Suddenly it turns out that the Senate CAN confirm administration nominations after all
So it turns out that sometimes, at least, if you push back against sociopathic, America-hating Republican obstructionists, they give way.
Today by a 71-29 vote the Senate voted to proceed with the nomination of former Ohio Attorney General Richard Cordray to head the Consumer Financial Protection Bureau. Cordray is already serving as the bureau's first director, on a recess appointment that would have expired next January.
The Cordray nomination, you'll recall, had been pending for two years, with a sizable cadre of Republicans committed to never confirming a director for the CFPB while they continue their efforts to destroy it. To those Republicans, the very idea of protecting consumers is anathema. The role of consumers to the corporatist stooges, is to be bent, mutilated, and where possible raped. In the corporatist system those slimeballs are paid well to set consumers up as patsies.
And now after those two years, the implacable opposition to allowing a vote on the Cordray nomination dissolves in a 71-29 vote, in which 17 Republicans joined the 54 Democrats and independents. I suppose there is some sentiment that those 17 GOP-ers are to be congratulated. I would suggest that rather they should be forced to return every penny in salary and perks, not to mention fund-raising, collected over every day that they prevented the Cordray nomination from moving forward, now that they have acknowledged that instead of doing their job they were suing some toxic, rapacious agenda.
The Cordray unblockage was made possible by a deal arrived at early today between the warring Senate parties. The Washington Post's Aaron Blake reported:
It's not entirely a return to sanity, because the same worthless-garbage affronts to sanity remain on the job, ready to resume their role as America-hating obstructionists at any second. Still, it does seem finally to have occurred to them that they have something to lose after all these years of behaving like tin-pot Latin American oligarchs.
Here's how ThinkProgress's Progress Report reported the deal:
After a three and a half hour meeting last night and ongoing negotiations through this morning, senators announced a deal to avert changing the Senate rules. Nevertheless, the deal represents a huge victory for Democrats and an almost unconditional surrender on the part of Senate Republicans.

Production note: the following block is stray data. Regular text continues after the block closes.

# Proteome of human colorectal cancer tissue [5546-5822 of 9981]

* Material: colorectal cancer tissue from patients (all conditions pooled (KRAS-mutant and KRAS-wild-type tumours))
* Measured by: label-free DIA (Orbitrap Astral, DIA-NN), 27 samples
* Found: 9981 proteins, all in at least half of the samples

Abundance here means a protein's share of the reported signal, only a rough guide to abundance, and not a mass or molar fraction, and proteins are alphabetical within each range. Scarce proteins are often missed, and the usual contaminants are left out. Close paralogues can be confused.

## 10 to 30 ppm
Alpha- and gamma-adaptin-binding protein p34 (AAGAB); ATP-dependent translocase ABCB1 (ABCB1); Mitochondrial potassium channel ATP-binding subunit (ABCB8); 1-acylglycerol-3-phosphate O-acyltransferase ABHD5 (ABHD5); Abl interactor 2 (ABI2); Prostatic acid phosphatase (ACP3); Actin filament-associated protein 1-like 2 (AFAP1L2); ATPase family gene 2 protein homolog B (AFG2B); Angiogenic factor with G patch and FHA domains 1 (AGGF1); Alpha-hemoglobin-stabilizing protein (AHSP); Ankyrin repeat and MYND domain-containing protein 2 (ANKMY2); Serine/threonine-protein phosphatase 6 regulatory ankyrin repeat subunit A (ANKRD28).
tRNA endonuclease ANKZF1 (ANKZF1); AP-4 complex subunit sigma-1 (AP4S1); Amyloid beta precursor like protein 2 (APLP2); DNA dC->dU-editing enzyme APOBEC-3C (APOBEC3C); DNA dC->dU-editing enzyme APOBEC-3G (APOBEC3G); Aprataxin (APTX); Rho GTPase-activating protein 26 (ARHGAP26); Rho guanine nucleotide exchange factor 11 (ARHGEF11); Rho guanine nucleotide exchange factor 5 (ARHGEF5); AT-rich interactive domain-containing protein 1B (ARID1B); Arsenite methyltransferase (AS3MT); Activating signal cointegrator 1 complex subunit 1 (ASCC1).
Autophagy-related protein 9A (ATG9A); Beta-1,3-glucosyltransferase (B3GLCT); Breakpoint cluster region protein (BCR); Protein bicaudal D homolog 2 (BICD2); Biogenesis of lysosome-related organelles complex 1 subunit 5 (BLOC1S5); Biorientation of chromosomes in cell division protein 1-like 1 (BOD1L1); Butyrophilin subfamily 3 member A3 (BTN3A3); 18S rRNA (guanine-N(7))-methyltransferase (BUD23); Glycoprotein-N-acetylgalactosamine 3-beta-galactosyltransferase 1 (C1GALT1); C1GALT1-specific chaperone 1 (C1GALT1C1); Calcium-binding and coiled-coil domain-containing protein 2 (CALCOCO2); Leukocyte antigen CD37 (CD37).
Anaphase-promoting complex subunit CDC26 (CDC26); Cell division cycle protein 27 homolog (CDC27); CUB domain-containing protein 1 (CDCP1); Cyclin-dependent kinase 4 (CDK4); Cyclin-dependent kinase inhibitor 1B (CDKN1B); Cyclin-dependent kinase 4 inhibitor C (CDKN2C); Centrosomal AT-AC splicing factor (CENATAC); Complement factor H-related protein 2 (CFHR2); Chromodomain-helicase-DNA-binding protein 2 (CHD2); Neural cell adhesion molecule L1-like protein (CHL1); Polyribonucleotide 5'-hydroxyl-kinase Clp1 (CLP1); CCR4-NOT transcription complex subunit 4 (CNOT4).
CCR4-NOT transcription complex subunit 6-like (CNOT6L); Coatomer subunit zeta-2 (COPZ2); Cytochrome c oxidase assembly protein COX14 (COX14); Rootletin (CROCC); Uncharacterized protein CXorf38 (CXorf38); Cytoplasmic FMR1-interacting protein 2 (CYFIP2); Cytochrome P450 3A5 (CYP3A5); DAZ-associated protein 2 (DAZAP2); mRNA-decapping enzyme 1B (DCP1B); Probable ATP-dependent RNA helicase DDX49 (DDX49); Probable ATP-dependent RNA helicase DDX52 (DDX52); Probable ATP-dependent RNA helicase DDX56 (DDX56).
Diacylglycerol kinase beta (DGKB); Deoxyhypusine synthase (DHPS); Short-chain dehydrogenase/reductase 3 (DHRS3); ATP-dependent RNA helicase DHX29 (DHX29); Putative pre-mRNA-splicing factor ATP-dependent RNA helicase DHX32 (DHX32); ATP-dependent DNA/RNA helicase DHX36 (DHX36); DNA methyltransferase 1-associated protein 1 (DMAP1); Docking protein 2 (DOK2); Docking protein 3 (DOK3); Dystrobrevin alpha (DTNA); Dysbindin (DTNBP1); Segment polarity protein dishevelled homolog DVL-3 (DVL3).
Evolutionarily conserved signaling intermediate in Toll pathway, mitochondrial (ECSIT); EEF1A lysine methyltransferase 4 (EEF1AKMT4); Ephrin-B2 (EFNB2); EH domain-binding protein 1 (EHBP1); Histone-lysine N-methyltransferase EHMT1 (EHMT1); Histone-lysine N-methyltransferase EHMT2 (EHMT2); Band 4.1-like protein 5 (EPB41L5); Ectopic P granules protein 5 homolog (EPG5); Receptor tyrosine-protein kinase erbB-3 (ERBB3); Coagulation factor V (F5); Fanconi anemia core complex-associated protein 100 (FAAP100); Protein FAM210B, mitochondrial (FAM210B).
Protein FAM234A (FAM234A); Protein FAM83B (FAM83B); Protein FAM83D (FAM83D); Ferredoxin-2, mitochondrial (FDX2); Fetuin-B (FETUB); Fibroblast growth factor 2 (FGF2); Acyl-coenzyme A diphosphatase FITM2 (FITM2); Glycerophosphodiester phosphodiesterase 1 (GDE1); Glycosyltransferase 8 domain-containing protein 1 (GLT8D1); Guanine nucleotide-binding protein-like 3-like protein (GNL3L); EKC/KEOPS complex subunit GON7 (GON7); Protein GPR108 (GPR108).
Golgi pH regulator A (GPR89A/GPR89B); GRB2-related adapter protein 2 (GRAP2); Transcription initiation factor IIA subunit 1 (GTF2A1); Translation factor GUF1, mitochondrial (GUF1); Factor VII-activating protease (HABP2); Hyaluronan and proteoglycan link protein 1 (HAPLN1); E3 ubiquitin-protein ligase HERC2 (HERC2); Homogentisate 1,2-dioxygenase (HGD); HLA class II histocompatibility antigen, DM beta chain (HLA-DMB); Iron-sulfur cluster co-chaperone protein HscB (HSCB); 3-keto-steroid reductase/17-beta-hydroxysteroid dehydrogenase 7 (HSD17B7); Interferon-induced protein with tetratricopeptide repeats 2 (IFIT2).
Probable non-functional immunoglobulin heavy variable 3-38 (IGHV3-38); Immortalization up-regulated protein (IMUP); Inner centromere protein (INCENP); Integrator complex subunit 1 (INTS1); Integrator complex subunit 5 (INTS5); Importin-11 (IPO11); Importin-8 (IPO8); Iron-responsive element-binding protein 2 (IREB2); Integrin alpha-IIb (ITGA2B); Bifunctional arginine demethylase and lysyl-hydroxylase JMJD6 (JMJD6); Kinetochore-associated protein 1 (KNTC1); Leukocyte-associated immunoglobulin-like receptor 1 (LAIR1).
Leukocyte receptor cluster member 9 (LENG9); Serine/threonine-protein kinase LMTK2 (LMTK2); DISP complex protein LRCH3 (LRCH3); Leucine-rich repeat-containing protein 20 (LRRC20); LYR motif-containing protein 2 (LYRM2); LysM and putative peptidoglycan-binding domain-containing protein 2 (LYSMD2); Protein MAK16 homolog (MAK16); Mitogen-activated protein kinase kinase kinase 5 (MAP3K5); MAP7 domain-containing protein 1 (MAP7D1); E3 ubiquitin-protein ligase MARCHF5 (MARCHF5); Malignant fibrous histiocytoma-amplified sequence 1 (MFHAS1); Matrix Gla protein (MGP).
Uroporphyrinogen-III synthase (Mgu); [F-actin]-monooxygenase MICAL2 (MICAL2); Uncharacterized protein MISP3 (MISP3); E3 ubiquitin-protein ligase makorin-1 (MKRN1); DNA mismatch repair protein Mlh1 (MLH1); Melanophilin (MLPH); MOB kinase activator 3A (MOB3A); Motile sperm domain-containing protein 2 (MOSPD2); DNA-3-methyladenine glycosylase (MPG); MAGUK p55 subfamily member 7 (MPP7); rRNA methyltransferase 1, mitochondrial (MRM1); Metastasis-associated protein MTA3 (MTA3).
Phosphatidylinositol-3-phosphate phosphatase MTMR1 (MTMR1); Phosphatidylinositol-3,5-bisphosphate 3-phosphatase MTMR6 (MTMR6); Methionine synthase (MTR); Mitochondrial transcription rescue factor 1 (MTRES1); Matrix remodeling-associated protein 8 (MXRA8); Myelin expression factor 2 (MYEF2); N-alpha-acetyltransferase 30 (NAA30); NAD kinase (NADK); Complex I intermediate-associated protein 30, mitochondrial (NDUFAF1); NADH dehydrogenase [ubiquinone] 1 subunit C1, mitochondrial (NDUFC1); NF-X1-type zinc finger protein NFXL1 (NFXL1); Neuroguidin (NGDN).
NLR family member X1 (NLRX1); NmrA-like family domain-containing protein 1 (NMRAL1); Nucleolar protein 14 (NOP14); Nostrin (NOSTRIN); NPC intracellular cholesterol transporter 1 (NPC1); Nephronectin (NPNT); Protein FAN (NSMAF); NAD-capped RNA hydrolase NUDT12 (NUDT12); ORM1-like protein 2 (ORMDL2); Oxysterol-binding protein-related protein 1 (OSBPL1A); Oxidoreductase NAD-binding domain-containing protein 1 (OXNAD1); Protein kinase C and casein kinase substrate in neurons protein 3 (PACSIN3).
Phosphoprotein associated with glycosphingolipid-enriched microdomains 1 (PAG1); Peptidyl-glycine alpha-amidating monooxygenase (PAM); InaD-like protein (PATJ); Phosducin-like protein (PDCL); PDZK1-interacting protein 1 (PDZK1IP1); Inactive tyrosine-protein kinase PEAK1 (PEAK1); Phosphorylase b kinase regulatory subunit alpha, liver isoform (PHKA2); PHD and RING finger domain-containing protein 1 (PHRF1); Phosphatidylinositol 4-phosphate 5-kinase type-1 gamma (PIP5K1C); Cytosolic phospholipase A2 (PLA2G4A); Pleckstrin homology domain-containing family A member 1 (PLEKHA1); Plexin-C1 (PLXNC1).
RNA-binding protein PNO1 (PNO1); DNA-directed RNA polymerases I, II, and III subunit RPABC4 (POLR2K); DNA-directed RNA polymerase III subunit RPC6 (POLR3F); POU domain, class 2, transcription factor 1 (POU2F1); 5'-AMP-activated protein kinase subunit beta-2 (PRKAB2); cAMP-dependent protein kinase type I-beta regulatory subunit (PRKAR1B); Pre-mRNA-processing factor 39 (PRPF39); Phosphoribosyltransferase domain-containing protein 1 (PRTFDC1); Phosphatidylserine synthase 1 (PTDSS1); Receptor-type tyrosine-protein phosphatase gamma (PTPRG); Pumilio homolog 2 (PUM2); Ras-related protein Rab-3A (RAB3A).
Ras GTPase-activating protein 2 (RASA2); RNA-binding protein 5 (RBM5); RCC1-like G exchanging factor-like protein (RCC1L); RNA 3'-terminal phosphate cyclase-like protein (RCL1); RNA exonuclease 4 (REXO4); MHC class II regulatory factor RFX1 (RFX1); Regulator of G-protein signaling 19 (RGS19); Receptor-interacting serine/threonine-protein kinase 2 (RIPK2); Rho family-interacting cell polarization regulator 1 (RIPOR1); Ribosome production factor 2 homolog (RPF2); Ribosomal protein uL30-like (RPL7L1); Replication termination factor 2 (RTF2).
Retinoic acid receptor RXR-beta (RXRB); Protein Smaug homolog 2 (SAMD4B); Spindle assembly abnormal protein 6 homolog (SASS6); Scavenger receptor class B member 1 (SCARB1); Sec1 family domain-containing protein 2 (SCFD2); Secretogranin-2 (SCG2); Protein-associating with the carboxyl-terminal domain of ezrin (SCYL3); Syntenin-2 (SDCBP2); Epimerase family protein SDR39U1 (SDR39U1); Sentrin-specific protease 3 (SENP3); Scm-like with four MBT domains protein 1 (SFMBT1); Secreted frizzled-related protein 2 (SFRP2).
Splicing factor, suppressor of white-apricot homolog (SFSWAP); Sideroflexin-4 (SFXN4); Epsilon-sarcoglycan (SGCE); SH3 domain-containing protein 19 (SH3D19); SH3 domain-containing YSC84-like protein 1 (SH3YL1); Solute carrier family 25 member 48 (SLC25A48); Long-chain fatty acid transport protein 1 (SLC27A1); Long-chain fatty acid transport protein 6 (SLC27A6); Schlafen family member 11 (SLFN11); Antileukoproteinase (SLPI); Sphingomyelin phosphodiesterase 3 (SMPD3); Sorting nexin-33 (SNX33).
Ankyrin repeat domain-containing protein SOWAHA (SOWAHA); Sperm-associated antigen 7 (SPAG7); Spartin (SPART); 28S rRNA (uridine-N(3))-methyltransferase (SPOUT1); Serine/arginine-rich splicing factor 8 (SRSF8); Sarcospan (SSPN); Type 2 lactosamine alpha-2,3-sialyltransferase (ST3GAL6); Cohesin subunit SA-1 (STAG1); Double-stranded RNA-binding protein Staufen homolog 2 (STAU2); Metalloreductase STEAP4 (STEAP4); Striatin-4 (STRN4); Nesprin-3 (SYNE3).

Here’s the main elements of the deal:
• The president’s nominees to head the Department of Labor, Environmental Protection Agency (EPA), Export-Import Bank, and Consumer Financial Protection Bureau (CFPB) will be confirmed without delay.
• Two of the president’s current nominees to the National Labor Relations Board will be withdrawn; however, Republicans agree in advance to confirm any two nominees of the president’s choosing before the Senate recesses in August.
• Democrats retain the right to revisit changing the filibuster rules on executive branch nominees at any time should Republicans once again begin a blockade.
Interestingly, Senate Minority Leader McConnell (R-KY) had offered a deal last night that would have also confirmed the current group of seven nominees, but would’ve required Democrats to promise to never again threaten to change the rules. Senate Majority Leader Reid (D-NV) wisely rejected this offer in favor of the offer outlined above made by Sen. John McCain (R-AZ) and a group of breakaway Republicans.
Real progress has already been made as a result of this deal. CFPB nominee Richard Cordray had been prevented from receiving an up-or-down vote by Senate Republicans for 730 days. Following today’s deal, a cloture motion on his nomination passed 71-29 and a final confirmation vote is expected later today.
Hopefully this new spirit of cooperation from Senate Republicans will also extend to other areas. The president deserves up-or-down votes on his judicial nominations, which have also faced unprecedented levels of obstruction and delay from some Senate Republicans. In particular, we look forward to timely votes on the president’s three nominations to the D.C. Circuit Court of Appeals.
BOTTOM LINE: Today’s deal does not fix all of the problems with the Senate, but it represents a huge victory for consumers, workers, and anyone who cares about clean air and water. In addition, the deal underscores that a unified Democrat caucus can stand up to unprecedented Republican obstructionism and get results.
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